H-1B for Professional Workers

Purpose of H-1B Visa Program: The H-1B visa program allows U.S. employers to hire foreign national professionals.

Many U.S. employers actively recruit worldwide for professional talent in fields ranging from Information Technology (IT) specialists, and market research analysts, to professors and scientists. Other Examples of H-1B specialty occupations include accounting, architecture, business specialties, education, engineering, health and medicine, law, and theology. Although an LVN does not qualify as a specialty occupation for an H-1B purpose, certain nurse positions that require at least a bachelor's degree may qualify. 

The H1B Visa (Professional in a Specialty Occupation) allows a U.S. employer to fill a position requiring the minimum of a baccalaureate in the particular field with a qualified worker from abroad. The foreign worker must possess that U.S. degree or an acceptable foreign alternative. In some cases, a combination of studies and relevant experience may substitute for the degree if it is determined by a credentials expert to qualify the foreign professional. The H-1B category is an expedient and lawful method to bring foreign-born professionals temporarily to the United States, and therefore the most widely sought after visa classifications for employment in the United States

An H-1B visa is available for:

What is a “Specialty Occupation”
The H-1B process

1.First, the U.S. employer must file a Labor Condition Application (LCA) with the U.S. Department of Labor.

2.After receiving notice of approval of the LCA, the U.S. employer must file Form I-129, Petition for Nonimmigrant Worker, with the Bureau of U.S. Citizenship and Immigration Services. Employers may file an H-1B Petition six months before the start of the fiscal year, which begins each year begins on October This means employers may submit petitions starting April 1 of each year but the employee may not start work in H-1B status until October 1 of that year.

3.Upon approval of the Form I-129, the employee will either be issued a new I-94 Card (This comes on the I-797 Notice of Approval) to reflect the employee's new H-1B status or will be permitted to apply for an H-1B visa at U.S. embassy or consulate abroad.

The H-1B visa is a temporary visa. It is issued for three years and can be extended for an additional three years for a total of six years of H-1B time. An H-1B visa does not lead to permanent residency. However, H1-B professionals do not need to maintain a foreign residence abroad and may pursue permanent residency while they are in the United States in H1-B status. the law allows a person on an H-visa to have "dual intent," which is arguably the most beneficial aspect of obtaining this visa. Under the dual intent doctrine, a person may come to the U.S. temporarily and lawfully seek permanent residence in the United States at the same time. Therefore, the filing of a labor certification (also known as PERM) or an employment based preference petition will not cause denial of an H-1B petition filed with the USCIS, or an application for an H-1B visa stamp at a U.S. Consulate abroad pursuant to H1B petition approval by the USCIS.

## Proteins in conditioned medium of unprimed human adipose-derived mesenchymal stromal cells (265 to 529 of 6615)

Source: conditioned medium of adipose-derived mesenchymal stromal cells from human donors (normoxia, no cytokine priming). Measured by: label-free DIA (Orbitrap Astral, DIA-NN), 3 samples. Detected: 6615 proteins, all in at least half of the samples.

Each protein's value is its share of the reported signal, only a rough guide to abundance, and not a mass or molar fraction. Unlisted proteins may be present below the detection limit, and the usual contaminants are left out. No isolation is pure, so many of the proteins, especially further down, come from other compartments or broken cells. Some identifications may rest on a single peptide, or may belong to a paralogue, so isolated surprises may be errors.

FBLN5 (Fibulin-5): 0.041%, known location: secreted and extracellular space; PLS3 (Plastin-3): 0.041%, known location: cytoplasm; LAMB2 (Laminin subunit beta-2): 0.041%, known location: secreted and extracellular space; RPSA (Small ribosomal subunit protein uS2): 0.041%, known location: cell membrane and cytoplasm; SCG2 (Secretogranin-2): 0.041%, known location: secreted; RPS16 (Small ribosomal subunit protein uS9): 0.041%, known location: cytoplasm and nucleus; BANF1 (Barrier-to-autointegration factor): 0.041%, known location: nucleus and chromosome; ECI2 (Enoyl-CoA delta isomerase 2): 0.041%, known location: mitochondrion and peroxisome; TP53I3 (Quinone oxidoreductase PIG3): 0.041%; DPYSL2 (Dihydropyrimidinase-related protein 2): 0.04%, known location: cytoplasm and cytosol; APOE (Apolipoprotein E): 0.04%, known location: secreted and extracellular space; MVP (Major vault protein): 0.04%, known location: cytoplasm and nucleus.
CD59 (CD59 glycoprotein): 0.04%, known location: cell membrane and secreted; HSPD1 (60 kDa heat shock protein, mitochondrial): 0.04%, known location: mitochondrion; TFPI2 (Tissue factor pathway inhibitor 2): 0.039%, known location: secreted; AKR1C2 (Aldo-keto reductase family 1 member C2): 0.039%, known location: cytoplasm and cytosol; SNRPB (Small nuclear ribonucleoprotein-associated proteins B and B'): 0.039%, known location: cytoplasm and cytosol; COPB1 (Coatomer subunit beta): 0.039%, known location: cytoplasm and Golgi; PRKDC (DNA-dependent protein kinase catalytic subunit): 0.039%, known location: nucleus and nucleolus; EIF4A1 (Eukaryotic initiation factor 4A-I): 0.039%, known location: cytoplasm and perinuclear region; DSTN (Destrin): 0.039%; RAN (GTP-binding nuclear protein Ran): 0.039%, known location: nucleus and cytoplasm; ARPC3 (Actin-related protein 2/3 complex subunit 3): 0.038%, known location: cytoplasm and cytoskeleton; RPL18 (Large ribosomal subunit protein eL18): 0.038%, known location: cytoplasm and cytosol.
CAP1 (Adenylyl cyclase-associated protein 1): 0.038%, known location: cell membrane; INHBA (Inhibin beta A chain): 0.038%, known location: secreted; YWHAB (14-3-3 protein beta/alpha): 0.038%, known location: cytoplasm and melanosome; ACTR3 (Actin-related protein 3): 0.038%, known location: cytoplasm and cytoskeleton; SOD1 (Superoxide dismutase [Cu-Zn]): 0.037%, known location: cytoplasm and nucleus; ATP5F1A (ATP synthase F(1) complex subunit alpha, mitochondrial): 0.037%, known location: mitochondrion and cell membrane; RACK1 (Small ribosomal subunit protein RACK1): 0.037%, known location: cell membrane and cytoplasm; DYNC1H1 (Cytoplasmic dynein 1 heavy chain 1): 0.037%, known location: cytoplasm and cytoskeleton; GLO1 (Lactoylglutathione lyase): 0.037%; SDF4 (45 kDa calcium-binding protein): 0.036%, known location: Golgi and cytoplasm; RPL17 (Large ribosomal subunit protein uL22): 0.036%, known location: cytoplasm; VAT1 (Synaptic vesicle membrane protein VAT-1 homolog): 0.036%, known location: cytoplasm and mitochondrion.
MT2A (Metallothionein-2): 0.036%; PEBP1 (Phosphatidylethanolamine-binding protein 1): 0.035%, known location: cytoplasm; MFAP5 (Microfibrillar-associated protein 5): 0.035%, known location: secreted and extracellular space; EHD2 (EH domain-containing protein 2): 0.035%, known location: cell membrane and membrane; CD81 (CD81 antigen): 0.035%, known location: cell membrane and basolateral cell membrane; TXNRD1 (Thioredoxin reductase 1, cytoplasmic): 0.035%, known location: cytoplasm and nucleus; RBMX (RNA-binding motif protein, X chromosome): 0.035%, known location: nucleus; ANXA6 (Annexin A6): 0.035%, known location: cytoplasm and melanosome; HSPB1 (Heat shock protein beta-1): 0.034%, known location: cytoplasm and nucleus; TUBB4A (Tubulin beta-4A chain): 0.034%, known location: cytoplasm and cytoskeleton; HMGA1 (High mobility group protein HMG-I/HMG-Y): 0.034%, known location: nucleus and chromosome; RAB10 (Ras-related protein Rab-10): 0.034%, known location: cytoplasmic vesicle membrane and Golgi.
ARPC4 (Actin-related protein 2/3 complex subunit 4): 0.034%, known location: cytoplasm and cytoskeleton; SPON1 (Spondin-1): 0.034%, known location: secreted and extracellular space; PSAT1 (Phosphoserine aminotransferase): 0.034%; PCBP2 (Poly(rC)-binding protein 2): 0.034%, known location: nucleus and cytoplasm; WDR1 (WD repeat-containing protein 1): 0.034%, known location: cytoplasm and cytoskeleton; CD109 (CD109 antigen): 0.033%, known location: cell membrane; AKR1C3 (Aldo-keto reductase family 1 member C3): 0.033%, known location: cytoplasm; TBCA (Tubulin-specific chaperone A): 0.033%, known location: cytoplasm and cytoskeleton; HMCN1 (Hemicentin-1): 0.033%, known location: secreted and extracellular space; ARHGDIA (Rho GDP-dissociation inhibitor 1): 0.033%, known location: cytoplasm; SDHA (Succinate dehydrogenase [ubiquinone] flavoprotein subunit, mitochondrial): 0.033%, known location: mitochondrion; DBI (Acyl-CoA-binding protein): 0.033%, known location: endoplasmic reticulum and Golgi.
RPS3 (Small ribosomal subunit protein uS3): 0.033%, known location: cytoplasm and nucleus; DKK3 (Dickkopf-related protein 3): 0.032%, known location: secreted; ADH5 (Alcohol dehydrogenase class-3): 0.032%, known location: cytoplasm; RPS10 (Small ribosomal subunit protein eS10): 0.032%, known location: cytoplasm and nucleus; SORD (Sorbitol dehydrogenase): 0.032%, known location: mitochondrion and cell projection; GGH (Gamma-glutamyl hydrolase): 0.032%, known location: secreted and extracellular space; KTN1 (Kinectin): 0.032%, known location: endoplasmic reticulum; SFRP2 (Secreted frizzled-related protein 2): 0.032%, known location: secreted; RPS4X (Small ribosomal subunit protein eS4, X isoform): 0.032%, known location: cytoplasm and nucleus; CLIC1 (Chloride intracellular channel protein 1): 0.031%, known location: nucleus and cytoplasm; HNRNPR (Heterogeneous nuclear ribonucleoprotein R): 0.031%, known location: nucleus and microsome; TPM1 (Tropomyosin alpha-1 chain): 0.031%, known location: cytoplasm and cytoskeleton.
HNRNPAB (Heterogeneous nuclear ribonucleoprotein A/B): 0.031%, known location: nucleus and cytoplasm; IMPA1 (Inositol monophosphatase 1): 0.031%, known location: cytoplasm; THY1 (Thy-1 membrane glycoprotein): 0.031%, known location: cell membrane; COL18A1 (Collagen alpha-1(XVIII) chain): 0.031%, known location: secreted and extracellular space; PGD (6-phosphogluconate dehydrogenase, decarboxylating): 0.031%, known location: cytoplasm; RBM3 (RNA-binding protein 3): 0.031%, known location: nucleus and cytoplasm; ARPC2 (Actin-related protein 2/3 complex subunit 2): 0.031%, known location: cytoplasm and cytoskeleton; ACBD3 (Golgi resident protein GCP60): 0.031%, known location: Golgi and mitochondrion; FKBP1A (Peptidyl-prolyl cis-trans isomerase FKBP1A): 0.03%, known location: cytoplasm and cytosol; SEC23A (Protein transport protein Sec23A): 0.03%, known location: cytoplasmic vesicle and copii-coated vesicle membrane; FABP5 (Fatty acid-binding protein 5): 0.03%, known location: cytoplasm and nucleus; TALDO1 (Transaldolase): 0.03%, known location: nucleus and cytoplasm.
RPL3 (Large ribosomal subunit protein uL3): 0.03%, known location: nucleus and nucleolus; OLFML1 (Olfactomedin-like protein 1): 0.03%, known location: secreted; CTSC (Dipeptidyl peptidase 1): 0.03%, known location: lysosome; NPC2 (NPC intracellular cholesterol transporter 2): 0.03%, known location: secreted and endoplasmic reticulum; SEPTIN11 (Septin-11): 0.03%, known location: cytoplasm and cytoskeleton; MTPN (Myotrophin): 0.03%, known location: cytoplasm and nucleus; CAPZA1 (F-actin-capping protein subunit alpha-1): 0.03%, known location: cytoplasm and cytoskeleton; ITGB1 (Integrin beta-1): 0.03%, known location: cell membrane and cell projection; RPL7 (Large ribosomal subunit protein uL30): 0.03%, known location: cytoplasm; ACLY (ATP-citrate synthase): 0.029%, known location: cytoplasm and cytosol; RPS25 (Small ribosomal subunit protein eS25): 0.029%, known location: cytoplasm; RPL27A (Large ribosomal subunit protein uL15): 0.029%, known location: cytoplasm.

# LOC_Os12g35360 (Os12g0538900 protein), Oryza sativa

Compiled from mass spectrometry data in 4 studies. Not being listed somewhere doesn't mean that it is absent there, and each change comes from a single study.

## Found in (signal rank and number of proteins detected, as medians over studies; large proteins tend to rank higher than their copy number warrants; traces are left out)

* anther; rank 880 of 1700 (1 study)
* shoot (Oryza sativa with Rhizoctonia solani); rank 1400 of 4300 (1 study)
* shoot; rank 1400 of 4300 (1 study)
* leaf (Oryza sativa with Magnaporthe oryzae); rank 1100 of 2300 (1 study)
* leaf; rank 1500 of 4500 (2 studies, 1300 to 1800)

The H-1B Cap

Because of the high demand for professional workers in the United States, and the annual limit on the number of H-1B visas (often referred to as the H-1B cap), the timing of H-1B petitions is critical. 
The H1B cap is the number of H1B visas available during a Fiscal Year. 
The H1B visa cap is also more commonly termed as the "H1B visa quota". 

The H1B Cap-Subject Visa system is split down further into 2 groups: 
-there is the Regular Cap 
there is also the ADE Cap 

In 2012 there are 85,000 cap subject H1B visas available to be issued 
-65,000 cap subject visas are available for the Regular Cap 
-20,000 cap subject visas are available for the ADE Cap 

The Regular H1B Cap is available to those living abroad that want to obtain their first H1B visa, and to those in the US that want to change their current visa status to H1B visa status. 
The ADE Cap (Advanced Degree Exemption) is available to those that graduate from a US universty/college with an Masters level or higher level degree.

H1B Visa Cap Start Date:
H1B Visa Cap End Date:
This Year:
H1B Status and Visa Petition Tracking:
Factors that affect and influence the H1B visa cap each year:

Every year there is not one, but many different factors that can all, or in part, combine to influence what will happen during each year for H1B sponsorship employment demand, and for the volume of H1B visas that are filed by US employers. 

Each factor carries a 'weight' and some are more important and influencial than others. 

The H1B market is determined by both the timing and the level of fusion between all the different factors during the course of each year.

These factors determine the duration, and how quickly the H1B cap will be reached each year:

- supply: the fixed number of H1B visas that are available to be issued for the year.